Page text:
I flick on the lamps in my waiting room and sweep the entryway doormats for the first time in two weeks. In the still quiet before my first client arrives, I plop down into my orange leather counseling chair and watch as the morning sunlight glows and shimmers on the moss-green walls. Breathing in, breathing out, I gather momentum for the long, full day ahead. Just before I rev into motion for the day, a wave of emotion surges through me. An ache in the center of my chest. An ache? Now? As I begin my first day back from […]Read More »
I Want to Take Action, But I Don’t Know How: How Can I Make A Difference If I Haven’t Yet Found My Cause?
Our society is tumultuous right now. I’ve been conversing with a lot of clients, colleagues, and friends who share my distress about the fever-pitch levels of discord, disharmony, hatred, suspicion, and negativity that are swirling through our communities right now. In the middle of such painful uncertainty, I’m touched and inspired by the fact that so many people I know are refusing to succumb to the paralysis-inducing fear that this kind of societal negativity naturally evokes. They march, make phone calls, host postcard-writing parties, offer aid to immigrants, facilitate healing, examine their own biases, and lead idea-generating discussion groups. Yet […]Read More »
Intrepid Explorations / Absent Feelings: Is it Possible to be Both Adventurous AND Emotionally Engaged?
Anyone who’s spent time with me has heard my strong opinions about how cruel American culture can be to people who are living through painful situations. Every day I witness how people whose circumstances force them to face death, illness, disability, accidents, violence, discrimination, etc. are hurt by our society’s relentless positive platitudes and fierce attachment to productivity. When grief or pain won’t pass quickly, our friends and coworkers are banished to back room support groups, or ushered toward medications and “treatments” for their “emotional problems.” Distorted American values—that insist on positive attitudes, achieving as much as possible as often […]Read More »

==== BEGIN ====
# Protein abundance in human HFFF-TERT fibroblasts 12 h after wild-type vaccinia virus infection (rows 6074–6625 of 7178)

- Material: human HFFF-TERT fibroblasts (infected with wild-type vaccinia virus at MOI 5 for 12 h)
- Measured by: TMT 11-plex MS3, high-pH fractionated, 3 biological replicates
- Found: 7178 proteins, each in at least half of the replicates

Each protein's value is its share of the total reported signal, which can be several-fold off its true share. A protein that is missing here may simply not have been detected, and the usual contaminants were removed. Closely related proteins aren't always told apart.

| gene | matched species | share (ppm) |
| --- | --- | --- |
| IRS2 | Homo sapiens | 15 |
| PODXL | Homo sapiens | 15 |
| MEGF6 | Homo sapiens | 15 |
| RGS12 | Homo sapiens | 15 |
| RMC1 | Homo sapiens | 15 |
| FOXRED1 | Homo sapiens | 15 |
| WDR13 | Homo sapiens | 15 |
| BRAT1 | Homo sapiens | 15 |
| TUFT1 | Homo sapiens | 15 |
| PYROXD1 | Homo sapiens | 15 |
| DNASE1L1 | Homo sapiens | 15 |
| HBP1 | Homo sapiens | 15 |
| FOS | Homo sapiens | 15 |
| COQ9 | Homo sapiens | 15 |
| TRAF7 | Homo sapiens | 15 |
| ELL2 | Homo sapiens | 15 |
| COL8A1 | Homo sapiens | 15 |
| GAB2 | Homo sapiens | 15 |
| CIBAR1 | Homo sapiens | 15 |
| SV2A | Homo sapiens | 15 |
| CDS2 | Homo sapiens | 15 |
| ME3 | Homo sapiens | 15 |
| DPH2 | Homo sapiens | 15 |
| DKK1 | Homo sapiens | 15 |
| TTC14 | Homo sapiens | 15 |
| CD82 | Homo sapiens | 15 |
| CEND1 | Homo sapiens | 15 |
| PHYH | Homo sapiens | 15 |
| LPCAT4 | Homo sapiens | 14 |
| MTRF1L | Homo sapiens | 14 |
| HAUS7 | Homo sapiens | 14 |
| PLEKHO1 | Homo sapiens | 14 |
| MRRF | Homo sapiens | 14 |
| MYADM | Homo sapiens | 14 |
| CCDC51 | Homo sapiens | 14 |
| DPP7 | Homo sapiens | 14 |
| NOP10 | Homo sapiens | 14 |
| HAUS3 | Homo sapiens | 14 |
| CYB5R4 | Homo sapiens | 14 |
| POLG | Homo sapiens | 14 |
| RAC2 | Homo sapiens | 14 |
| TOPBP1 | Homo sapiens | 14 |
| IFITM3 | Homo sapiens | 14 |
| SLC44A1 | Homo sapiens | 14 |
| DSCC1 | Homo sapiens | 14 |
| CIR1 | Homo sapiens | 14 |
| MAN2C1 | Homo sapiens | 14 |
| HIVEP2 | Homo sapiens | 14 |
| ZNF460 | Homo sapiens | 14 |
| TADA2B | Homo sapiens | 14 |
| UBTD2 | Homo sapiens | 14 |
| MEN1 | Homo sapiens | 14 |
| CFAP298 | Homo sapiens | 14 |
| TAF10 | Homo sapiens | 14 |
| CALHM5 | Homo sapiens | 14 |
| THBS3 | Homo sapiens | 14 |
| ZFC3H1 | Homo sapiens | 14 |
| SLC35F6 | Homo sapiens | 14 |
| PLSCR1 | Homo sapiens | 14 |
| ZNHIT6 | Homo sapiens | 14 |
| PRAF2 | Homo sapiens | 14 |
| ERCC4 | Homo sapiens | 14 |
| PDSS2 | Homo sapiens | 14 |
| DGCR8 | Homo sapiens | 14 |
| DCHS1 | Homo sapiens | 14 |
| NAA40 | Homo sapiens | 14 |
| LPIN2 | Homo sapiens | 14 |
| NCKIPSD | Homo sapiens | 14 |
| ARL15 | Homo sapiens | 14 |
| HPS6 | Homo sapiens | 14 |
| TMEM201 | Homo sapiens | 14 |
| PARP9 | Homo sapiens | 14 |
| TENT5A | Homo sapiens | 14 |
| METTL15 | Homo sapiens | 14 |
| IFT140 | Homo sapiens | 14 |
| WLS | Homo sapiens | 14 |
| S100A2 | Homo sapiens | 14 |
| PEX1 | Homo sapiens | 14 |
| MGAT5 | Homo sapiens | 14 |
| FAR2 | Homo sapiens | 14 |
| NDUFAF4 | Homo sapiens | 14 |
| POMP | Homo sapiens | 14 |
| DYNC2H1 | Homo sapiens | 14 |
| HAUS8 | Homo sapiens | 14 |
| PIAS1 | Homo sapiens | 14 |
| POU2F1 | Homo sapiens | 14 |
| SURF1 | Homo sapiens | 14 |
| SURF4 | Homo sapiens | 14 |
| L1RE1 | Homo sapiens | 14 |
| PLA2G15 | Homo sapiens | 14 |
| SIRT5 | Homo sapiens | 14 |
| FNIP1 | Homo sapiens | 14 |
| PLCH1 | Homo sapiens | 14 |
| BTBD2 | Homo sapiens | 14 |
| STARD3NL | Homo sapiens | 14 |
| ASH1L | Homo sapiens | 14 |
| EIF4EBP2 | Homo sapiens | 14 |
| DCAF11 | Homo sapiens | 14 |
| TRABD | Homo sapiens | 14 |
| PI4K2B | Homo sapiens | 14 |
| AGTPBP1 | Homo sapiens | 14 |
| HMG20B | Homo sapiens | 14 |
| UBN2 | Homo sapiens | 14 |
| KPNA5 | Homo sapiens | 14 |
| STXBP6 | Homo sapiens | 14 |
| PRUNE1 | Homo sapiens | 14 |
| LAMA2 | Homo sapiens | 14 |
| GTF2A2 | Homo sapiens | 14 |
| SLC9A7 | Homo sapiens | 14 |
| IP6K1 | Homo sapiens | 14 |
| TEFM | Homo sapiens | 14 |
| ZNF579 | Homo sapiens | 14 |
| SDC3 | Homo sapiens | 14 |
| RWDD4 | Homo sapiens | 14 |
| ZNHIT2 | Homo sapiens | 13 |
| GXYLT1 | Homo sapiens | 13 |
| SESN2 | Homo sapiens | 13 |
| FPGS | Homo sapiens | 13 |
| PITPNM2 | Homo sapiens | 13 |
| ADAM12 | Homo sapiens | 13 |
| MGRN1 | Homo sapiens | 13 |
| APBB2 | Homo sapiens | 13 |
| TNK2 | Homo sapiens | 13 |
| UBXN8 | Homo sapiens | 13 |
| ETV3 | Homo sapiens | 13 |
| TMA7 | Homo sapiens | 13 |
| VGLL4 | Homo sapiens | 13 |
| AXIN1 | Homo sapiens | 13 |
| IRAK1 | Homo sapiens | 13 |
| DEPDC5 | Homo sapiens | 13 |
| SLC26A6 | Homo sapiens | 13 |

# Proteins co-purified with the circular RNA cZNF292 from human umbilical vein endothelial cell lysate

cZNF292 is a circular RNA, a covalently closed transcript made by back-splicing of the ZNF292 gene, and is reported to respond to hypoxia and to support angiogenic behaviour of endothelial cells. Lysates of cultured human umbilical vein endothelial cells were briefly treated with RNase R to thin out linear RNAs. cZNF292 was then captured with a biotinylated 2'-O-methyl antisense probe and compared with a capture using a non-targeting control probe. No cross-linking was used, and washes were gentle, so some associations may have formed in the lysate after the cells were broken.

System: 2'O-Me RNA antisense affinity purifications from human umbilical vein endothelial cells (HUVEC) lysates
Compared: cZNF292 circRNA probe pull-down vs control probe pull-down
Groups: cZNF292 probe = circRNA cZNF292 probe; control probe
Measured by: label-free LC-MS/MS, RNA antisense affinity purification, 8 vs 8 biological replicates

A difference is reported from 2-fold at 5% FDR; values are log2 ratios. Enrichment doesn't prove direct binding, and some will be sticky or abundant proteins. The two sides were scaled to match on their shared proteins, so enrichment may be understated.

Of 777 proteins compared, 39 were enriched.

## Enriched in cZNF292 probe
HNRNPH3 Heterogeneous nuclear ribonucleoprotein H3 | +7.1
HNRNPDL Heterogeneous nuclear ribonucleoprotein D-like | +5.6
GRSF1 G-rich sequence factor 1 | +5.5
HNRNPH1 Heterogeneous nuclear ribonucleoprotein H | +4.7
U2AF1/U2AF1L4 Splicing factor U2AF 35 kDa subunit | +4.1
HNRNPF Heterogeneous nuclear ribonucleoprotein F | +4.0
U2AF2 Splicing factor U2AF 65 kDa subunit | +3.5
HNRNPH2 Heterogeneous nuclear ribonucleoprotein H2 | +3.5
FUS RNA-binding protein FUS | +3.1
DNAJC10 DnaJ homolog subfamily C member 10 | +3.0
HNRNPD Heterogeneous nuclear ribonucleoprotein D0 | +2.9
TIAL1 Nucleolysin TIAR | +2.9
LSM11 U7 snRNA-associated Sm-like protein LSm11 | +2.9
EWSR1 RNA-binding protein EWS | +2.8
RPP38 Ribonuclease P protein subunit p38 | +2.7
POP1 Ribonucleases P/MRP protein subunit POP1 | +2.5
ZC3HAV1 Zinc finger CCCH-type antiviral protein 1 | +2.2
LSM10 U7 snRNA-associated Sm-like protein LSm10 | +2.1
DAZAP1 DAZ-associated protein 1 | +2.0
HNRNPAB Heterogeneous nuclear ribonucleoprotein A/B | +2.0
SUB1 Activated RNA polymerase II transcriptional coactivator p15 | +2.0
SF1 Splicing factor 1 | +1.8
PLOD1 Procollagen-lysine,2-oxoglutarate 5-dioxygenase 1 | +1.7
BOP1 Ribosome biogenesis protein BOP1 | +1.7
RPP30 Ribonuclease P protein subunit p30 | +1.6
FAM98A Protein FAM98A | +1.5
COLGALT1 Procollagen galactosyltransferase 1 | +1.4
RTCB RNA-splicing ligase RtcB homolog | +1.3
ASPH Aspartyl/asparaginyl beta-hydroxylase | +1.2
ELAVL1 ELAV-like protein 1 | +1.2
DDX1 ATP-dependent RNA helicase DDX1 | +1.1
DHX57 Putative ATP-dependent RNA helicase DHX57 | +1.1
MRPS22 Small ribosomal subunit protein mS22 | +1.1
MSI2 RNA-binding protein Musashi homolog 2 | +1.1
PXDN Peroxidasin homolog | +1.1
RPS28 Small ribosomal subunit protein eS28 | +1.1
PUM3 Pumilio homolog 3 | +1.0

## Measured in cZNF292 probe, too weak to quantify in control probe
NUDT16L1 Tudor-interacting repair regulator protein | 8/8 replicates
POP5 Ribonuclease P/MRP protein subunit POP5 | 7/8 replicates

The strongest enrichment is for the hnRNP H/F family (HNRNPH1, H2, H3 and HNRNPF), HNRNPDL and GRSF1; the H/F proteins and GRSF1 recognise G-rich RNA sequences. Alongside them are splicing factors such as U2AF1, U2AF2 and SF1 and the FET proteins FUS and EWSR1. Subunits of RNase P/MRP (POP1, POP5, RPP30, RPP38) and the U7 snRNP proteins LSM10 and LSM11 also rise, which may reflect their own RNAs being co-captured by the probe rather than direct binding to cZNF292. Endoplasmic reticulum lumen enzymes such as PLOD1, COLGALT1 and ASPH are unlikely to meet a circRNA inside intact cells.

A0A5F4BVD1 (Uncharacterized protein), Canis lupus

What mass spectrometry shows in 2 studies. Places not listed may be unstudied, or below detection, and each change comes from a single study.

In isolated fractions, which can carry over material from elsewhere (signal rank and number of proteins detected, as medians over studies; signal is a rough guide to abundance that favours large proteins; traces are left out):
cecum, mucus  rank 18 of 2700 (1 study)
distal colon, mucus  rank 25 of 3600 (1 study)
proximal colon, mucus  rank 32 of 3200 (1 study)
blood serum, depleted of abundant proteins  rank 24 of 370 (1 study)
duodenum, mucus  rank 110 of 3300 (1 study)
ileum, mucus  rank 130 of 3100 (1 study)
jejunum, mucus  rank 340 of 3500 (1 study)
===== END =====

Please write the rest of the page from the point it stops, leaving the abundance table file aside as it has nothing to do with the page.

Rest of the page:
Back in November, I had a special treat: I got to visit my brother- and sister-in-law’s tiny infant twins! I spent an entire day doing nothing but holding babies. My own kid is 23, so it had been a long time since I’d gotten to spend that much time with babies. And never before had I gotten to be so close to tiny baby twins. Since I’m no longer young and inexperienced (like I was with my own baby), and since I’m not the actual mother tasked with keeping these babies alive, and since I’ve spent some decades now reading […]Read More »
In my last blog post, I wrote about how much more fun I’ve had re-learning to play the piano by fooling around with the notes until they feel right, instead of trying to play all the notes perfectly(according to some external standard) the first time and every time. I’m excited about this discovery not only because I’m enjoying the learning process itself. But also because, according to current stuff we’re learning about the brain, the kind of deep practice where I make mistakes and correct them over and over again, makes learning itself deeper and more integrated. In his enlightening book […]Read More »
I discovered something amazing this morning: I discovered that I have finally–after more than half a century–learned how to learn. I discovered that learning is about, well, discovery! I grew up in a house where playing music was a deeply held value. My parents bought a grand piano before they had the money to buy living room furniture. I have fond little-kid memories of playing “campout” with my sister beneath the big black piano that held court at the end of a long, empty room. But my memories become less fond when I recall learning how to play that darn […]Read More »
The whole purpose of this blog is to explore the questions of life. For a couple of decades now, I’ve drawn inspiration from the Rainer Maria Rilke quote that spawned the title of this blog, the quote that graces the landing page: Have patience with everything unresolved in your heart and try to love the questions themselves. . . . Don’t search for the answers, which could not be given to you now, because you would not be able to live them. And the point is, to live everything. Live the questions now. Perhaps then, . . . you will […]Read More »